BOSTON (AP) -- A U.S. grand jury returned a 30-count indictment against the surviving suspect in the deadly Boston Marathon bombings on Thursday, and many charges carry the possibility of life in prison or the death penalty.
Dzhokhar Tsarnaev, 19, was indicted on charges including using a weapon of mass destruction and bombing a place of public use, resulting in death.
FULL COVERAGE: Boston Marathon rocked by twin blasts (www.kjrh.com/boston)
Three people were killed and more than 260 injured in twin explosions near the finish line of the marathon on April 15. The charges also cover the death of police officer Sean Collier, whom authorities say was shot to death by Tsarnaev and his brother a few days later.
Tsarnaev's older brother, Tamerlan Tsarnaev, was killed following a shootout with police on April 19.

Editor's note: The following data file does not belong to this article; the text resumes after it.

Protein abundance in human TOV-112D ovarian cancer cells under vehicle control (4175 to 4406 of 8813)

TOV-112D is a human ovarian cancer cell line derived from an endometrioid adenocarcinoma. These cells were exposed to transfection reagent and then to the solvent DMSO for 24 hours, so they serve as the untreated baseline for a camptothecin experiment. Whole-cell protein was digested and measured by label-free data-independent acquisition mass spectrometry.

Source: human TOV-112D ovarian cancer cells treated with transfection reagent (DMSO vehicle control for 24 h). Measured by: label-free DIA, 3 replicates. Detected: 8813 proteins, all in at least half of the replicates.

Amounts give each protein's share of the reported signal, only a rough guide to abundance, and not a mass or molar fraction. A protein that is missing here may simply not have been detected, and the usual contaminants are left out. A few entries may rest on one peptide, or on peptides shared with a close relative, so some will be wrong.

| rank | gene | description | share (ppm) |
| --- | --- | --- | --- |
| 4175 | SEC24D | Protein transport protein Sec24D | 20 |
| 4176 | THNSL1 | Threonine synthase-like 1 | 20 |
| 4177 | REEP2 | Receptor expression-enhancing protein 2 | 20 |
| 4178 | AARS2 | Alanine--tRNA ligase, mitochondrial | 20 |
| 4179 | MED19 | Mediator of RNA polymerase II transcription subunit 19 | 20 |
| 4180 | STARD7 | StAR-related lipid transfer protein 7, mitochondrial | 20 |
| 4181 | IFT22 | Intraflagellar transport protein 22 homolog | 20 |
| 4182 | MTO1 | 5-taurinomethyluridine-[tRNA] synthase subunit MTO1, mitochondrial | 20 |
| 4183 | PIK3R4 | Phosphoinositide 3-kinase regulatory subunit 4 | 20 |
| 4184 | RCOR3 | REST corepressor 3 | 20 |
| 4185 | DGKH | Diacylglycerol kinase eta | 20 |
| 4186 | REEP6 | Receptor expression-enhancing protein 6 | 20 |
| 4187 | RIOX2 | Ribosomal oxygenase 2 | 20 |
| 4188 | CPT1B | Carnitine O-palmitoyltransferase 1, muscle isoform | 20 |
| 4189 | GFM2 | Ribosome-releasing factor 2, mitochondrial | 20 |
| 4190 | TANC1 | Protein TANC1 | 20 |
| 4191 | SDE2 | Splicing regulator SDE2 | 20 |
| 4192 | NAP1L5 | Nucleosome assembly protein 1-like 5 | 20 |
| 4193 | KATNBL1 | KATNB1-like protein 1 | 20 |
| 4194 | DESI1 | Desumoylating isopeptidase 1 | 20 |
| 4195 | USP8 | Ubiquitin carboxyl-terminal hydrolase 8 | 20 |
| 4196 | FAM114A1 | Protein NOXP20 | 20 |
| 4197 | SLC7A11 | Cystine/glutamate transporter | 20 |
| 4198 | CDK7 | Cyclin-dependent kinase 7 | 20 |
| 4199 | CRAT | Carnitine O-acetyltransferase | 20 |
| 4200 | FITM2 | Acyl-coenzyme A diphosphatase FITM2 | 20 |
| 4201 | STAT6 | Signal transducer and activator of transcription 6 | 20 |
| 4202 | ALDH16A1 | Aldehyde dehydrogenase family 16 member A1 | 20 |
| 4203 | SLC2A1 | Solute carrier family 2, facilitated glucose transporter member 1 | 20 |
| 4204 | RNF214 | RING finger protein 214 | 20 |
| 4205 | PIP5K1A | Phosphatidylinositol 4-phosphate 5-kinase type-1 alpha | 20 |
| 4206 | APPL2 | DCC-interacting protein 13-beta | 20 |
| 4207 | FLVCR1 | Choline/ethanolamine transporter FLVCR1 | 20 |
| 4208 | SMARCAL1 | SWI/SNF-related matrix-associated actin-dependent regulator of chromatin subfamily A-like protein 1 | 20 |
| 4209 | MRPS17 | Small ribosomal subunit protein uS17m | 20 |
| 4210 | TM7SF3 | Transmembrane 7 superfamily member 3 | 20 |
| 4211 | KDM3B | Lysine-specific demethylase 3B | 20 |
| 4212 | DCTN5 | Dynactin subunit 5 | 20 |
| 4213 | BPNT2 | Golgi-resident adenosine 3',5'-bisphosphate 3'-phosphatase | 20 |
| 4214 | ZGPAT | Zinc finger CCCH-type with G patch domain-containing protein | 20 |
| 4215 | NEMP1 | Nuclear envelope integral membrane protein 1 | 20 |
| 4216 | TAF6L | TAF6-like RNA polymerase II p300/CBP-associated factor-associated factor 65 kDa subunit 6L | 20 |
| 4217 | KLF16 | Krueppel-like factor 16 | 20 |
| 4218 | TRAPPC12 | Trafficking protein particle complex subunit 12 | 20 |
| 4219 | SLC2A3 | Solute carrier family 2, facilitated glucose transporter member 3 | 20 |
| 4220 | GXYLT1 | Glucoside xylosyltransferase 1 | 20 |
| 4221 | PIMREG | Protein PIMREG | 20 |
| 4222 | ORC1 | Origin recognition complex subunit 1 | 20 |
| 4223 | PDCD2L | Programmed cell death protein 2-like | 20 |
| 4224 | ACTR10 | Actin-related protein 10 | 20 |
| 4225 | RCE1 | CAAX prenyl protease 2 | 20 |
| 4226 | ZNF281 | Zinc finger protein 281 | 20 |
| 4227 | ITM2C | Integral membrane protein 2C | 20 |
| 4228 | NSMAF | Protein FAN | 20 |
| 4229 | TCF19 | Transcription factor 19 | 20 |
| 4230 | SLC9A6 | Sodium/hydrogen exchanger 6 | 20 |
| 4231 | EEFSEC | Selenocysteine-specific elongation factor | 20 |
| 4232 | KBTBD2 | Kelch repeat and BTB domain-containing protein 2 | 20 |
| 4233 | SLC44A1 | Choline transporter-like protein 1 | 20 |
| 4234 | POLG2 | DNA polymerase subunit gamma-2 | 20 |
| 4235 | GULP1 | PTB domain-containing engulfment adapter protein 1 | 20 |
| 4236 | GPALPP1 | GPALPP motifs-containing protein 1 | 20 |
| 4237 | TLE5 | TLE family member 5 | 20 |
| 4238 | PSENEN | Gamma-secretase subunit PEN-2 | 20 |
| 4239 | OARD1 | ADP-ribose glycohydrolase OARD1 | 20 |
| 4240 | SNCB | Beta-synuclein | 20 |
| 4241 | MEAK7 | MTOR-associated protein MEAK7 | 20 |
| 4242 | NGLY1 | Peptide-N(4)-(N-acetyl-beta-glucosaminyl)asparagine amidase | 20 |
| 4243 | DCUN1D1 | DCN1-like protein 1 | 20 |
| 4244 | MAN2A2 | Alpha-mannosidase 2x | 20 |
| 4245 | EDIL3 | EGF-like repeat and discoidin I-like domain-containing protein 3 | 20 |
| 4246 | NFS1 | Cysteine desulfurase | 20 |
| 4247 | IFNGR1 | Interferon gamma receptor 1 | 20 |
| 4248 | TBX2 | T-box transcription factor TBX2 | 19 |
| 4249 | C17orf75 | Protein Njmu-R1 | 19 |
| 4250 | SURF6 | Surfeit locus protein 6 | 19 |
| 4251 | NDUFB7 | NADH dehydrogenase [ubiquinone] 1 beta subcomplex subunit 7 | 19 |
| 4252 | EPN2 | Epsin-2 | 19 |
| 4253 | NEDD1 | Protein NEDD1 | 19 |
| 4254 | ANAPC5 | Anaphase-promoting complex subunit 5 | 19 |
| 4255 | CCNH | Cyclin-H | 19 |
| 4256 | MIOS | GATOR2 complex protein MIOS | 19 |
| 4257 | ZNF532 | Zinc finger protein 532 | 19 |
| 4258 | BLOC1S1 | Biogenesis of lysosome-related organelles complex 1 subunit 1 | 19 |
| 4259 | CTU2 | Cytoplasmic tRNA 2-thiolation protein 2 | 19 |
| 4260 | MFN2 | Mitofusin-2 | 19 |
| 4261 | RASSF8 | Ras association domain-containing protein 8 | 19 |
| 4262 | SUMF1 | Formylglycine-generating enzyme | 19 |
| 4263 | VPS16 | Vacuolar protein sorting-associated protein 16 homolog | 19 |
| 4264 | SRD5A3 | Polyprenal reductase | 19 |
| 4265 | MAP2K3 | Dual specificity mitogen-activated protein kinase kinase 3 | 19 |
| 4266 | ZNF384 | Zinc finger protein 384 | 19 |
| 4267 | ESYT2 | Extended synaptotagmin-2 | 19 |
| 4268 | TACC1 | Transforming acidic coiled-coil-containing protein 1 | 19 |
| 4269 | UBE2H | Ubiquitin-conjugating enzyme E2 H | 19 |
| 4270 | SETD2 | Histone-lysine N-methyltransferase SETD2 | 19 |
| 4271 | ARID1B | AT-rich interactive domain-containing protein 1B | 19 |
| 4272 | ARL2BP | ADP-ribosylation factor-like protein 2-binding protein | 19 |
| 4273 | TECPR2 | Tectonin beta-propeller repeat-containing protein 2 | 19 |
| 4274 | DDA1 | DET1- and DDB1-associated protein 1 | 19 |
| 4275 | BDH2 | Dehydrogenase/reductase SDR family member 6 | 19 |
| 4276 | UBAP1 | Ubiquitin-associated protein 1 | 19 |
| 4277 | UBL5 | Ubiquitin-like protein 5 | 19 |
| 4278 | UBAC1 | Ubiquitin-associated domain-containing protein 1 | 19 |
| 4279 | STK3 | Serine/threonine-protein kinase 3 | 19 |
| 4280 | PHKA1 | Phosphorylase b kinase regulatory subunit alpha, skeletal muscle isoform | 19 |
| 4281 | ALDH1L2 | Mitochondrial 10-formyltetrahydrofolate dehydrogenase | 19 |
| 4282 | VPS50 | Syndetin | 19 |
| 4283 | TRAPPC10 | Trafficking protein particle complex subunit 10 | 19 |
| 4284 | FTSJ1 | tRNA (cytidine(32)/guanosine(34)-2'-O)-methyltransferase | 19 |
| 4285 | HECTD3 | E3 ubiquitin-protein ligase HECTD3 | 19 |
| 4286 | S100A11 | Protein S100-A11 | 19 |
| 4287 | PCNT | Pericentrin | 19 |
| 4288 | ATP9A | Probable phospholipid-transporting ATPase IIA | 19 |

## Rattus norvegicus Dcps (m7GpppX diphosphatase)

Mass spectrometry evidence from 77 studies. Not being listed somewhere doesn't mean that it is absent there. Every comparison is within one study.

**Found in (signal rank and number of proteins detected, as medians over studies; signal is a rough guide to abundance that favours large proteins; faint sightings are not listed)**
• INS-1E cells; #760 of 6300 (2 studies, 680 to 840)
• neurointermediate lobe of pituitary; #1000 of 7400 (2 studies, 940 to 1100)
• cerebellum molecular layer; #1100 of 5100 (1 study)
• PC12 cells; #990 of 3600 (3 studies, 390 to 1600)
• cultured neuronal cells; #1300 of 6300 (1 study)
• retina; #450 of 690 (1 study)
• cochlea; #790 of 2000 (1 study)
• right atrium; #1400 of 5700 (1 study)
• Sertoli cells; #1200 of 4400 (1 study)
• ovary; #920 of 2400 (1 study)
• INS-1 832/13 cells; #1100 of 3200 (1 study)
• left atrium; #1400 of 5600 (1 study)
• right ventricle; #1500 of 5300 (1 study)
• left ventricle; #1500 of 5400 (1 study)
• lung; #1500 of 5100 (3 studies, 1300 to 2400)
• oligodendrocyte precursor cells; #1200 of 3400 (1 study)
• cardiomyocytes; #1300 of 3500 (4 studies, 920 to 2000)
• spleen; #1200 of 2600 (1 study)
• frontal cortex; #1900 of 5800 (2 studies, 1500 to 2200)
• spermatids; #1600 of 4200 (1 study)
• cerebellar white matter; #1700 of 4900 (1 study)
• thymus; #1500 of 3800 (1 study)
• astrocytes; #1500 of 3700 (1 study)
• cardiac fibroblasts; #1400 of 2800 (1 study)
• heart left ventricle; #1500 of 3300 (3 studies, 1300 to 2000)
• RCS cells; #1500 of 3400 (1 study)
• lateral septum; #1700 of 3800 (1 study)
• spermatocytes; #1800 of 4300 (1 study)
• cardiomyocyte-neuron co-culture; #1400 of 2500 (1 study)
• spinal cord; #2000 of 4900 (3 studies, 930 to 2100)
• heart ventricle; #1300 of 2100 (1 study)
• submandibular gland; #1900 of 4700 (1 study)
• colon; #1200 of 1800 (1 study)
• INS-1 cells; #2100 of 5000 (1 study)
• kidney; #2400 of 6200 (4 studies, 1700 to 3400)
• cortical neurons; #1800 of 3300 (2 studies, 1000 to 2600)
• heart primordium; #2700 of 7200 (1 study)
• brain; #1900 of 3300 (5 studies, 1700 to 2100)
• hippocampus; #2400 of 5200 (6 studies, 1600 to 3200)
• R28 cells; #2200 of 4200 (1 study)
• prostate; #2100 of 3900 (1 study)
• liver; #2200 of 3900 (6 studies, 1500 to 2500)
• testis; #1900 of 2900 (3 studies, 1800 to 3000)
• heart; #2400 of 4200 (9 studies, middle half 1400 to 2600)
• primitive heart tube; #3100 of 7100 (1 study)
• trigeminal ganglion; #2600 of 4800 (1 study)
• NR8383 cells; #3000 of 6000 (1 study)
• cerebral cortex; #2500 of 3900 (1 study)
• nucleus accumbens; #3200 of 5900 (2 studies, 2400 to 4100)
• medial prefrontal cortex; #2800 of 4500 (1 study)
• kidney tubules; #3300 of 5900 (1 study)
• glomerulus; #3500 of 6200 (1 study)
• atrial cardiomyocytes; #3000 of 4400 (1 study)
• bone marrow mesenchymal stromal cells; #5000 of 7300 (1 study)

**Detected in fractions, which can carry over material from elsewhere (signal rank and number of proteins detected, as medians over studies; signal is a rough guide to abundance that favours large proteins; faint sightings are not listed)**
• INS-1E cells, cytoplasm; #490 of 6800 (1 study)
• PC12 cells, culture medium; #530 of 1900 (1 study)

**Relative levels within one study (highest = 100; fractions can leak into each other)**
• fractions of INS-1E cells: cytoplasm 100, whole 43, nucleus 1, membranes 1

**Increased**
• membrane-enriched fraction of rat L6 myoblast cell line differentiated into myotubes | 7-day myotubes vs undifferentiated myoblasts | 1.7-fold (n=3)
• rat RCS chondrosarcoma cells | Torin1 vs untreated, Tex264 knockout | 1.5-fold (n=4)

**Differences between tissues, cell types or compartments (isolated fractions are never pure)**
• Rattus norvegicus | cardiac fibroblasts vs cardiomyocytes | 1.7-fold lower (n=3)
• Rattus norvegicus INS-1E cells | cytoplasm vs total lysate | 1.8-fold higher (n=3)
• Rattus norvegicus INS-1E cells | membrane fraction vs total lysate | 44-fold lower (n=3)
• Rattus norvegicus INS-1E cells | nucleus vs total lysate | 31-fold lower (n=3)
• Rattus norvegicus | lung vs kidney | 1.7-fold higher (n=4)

Dzhokhar Tsarnaev was captured later that day hiding in a boat in a backyard. According to the indictment, he wrote a message on the inside of the boat that said, among other things, "The U.S. Government is killing our innocent civilians," `'I can't stand to see such evil go unpunished" and "We Muslims are one body you hurt one you hurt us all."
The Tsarnaev brothers had roots in the turbulent Russian regions of Dagestan and Chechnya, which have become recruiting grounds for Islamic extremists. They had been living in the United States for about a decade.
Authorities said each brother placed a knapsack containing a shrapnel-packed pressure cooker bomb near the marathon finish line. The bombs went off within seconds of one another.
The U.S. attorney's office says 17 of the charges against Tsarnaev could bring life in prison or the death penalty.